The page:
Smilow Center for
Translational Research

Jan|Feb 2013 Contents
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Ira Harkavy on the Netter Center’s first 20 years

Heard on Campus: Junot Diaz

Association of Alumnae celebrates a century

Museum symposium examines skulls—and racial bias

Smilow family gift to name Center for Translational Research

Penn philosophers help foster change in developing countries


Football: Ragone to Holland to Ivy title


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The Smilow name is a familiar one in the medical world. The Smilow Cancer Hospital at Yale-New Haven Hospital and the Joel E. and Joan L. Smilow Medical Research Center at the NYU School of Medicine represent two among many instances of medical philanthropy by the family of Joel Smilow, a former chair and CEO of Playtex Products.

In October, Penn became the beneficiary of their generosity, as Joel and his son William Smilow, who serves on the Penn Medicine Cardiovascular Institute Leadership Council, made the largest capital gift to date in the University’s $3.5 billion Making History fundraising campaign. The exact gift amount is undisclosed, but it will support the newly named Smilow Center for Translational Research in the Pereleman School of Medicine, as well as the William Smilow Professorship in cardiovascular medicine and the William Smilow Award for Innovation in Clinical Excellence.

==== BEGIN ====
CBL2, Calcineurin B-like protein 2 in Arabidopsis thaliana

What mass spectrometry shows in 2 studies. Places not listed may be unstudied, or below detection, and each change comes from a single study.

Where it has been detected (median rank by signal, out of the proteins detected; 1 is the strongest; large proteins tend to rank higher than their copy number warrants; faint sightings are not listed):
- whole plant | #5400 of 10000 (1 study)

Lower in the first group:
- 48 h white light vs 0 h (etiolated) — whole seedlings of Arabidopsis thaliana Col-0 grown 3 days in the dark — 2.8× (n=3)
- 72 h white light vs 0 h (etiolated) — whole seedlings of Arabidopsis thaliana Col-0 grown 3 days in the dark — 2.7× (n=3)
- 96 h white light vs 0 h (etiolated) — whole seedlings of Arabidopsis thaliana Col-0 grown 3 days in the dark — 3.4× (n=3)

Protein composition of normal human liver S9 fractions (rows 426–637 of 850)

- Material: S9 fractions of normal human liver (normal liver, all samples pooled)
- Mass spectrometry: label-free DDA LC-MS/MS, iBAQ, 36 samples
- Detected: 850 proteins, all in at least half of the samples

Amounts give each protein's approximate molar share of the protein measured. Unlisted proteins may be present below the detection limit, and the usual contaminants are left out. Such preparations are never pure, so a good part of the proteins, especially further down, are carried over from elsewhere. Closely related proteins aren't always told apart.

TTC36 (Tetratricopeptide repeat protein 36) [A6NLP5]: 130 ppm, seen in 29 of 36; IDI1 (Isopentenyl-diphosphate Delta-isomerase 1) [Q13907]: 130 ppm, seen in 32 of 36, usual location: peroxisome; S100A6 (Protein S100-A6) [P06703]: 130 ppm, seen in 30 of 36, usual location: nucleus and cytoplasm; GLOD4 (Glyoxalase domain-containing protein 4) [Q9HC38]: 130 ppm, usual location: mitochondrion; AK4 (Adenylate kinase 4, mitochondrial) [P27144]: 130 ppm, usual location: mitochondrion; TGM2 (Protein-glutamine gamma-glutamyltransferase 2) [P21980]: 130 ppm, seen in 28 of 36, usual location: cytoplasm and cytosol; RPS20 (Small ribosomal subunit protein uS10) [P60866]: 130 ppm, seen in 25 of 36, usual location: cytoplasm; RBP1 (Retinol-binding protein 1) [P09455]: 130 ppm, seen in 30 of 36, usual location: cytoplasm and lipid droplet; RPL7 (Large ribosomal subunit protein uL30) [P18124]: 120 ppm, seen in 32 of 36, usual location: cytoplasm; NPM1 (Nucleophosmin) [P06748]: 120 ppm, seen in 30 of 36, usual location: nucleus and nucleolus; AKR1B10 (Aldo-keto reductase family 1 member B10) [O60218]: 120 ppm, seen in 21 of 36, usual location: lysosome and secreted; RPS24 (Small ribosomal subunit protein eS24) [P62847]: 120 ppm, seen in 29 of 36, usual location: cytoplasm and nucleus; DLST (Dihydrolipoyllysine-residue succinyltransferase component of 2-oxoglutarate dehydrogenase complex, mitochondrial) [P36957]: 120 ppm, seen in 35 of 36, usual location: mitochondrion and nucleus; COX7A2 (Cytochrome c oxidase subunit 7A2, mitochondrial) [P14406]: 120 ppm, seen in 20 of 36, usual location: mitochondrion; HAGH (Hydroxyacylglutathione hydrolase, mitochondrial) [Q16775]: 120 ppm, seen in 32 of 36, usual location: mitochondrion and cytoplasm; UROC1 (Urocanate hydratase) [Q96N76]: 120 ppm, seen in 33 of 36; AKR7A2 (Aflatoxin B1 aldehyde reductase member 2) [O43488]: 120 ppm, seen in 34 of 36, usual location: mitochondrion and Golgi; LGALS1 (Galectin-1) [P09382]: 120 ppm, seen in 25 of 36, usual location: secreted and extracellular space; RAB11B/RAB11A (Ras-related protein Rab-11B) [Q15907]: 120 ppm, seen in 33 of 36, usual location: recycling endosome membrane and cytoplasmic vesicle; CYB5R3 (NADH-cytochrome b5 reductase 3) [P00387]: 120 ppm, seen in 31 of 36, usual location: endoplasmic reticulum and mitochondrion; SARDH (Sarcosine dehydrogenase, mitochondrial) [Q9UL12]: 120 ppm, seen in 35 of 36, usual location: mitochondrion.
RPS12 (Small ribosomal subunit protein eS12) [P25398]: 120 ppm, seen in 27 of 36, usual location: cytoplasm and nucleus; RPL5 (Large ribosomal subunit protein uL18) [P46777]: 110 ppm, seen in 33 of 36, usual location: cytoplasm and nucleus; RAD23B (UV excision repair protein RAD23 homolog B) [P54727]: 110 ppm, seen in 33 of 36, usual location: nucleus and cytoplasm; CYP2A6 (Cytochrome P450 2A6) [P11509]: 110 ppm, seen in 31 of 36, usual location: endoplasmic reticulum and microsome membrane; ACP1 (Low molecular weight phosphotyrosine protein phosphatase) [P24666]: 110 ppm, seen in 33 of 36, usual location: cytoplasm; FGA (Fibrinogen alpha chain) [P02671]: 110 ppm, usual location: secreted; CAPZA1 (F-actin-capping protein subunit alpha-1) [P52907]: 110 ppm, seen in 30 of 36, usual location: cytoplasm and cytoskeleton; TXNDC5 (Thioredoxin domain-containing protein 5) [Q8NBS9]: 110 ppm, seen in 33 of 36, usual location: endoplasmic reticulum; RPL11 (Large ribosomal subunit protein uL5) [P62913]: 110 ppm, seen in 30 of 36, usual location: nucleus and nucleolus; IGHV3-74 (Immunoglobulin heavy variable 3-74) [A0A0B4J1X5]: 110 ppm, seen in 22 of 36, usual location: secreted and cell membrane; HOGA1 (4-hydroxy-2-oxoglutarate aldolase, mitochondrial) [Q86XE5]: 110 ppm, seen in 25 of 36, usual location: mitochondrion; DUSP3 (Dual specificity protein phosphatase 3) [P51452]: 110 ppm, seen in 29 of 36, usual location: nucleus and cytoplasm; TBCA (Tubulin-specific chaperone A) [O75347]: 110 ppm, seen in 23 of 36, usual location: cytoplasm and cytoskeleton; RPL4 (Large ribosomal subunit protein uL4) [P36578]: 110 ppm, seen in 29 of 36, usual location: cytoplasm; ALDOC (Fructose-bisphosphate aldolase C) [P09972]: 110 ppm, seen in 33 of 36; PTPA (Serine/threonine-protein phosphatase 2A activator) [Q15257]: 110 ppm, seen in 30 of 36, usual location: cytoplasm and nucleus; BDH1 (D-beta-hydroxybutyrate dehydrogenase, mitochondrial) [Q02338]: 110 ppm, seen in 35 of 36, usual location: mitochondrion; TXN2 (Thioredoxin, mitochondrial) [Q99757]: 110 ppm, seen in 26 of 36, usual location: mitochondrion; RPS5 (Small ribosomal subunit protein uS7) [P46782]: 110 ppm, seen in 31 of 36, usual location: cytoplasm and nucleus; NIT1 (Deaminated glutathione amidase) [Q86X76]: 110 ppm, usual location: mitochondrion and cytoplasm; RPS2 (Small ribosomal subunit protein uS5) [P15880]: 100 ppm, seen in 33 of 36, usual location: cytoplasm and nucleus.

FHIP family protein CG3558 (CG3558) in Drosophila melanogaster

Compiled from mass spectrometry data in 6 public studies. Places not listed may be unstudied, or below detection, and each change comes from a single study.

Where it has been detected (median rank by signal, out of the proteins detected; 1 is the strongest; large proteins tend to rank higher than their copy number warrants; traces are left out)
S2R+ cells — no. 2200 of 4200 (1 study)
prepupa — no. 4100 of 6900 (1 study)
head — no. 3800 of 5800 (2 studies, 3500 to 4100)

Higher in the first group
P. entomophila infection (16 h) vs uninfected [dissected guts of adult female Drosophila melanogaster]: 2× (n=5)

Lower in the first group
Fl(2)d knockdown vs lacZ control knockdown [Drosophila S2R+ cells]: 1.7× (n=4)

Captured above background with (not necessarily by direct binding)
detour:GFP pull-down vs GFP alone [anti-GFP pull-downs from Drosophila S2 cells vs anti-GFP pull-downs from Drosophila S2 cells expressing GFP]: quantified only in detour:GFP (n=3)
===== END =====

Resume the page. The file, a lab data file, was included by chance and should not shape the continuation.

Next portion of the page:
The eight-story Smilow Center, which opened in 2011, is a state-of-the-art building featuring more than 700 laboratory workstations and 180 research bays, situated next to the Perelman Center for Advanced Medicine and the Roberts Proton Therapy Center. 

“Our scientists in the Smilow Center can train and work as fast and collaboratively as possible with Penn Medicine patient care teams to ensure that patients are able to benefit from scientific advances in areas such as cancer, obesity, and cardiovascular disease,” said J. Larry Jameson, dean of the Perelman School of Medicine.

“The Smilows are noted for their significant philanthropic works throughout the nation,” added Penn President Amy Gutmann, “and Penn is very proud to be the recipients of their first gift here in Philadelphia.”

Capital gifts support buildings and infrastructure at the University. Prior to this one, the largest such gift in the current campaign was a $25 million donation by Raymond Perelman WEv’40 and his wife, Ruth Perelman, to support the Perelman Center for Advanced Medicine.
©2013 The Pennsylvania Gazette
Last modified 01/05/13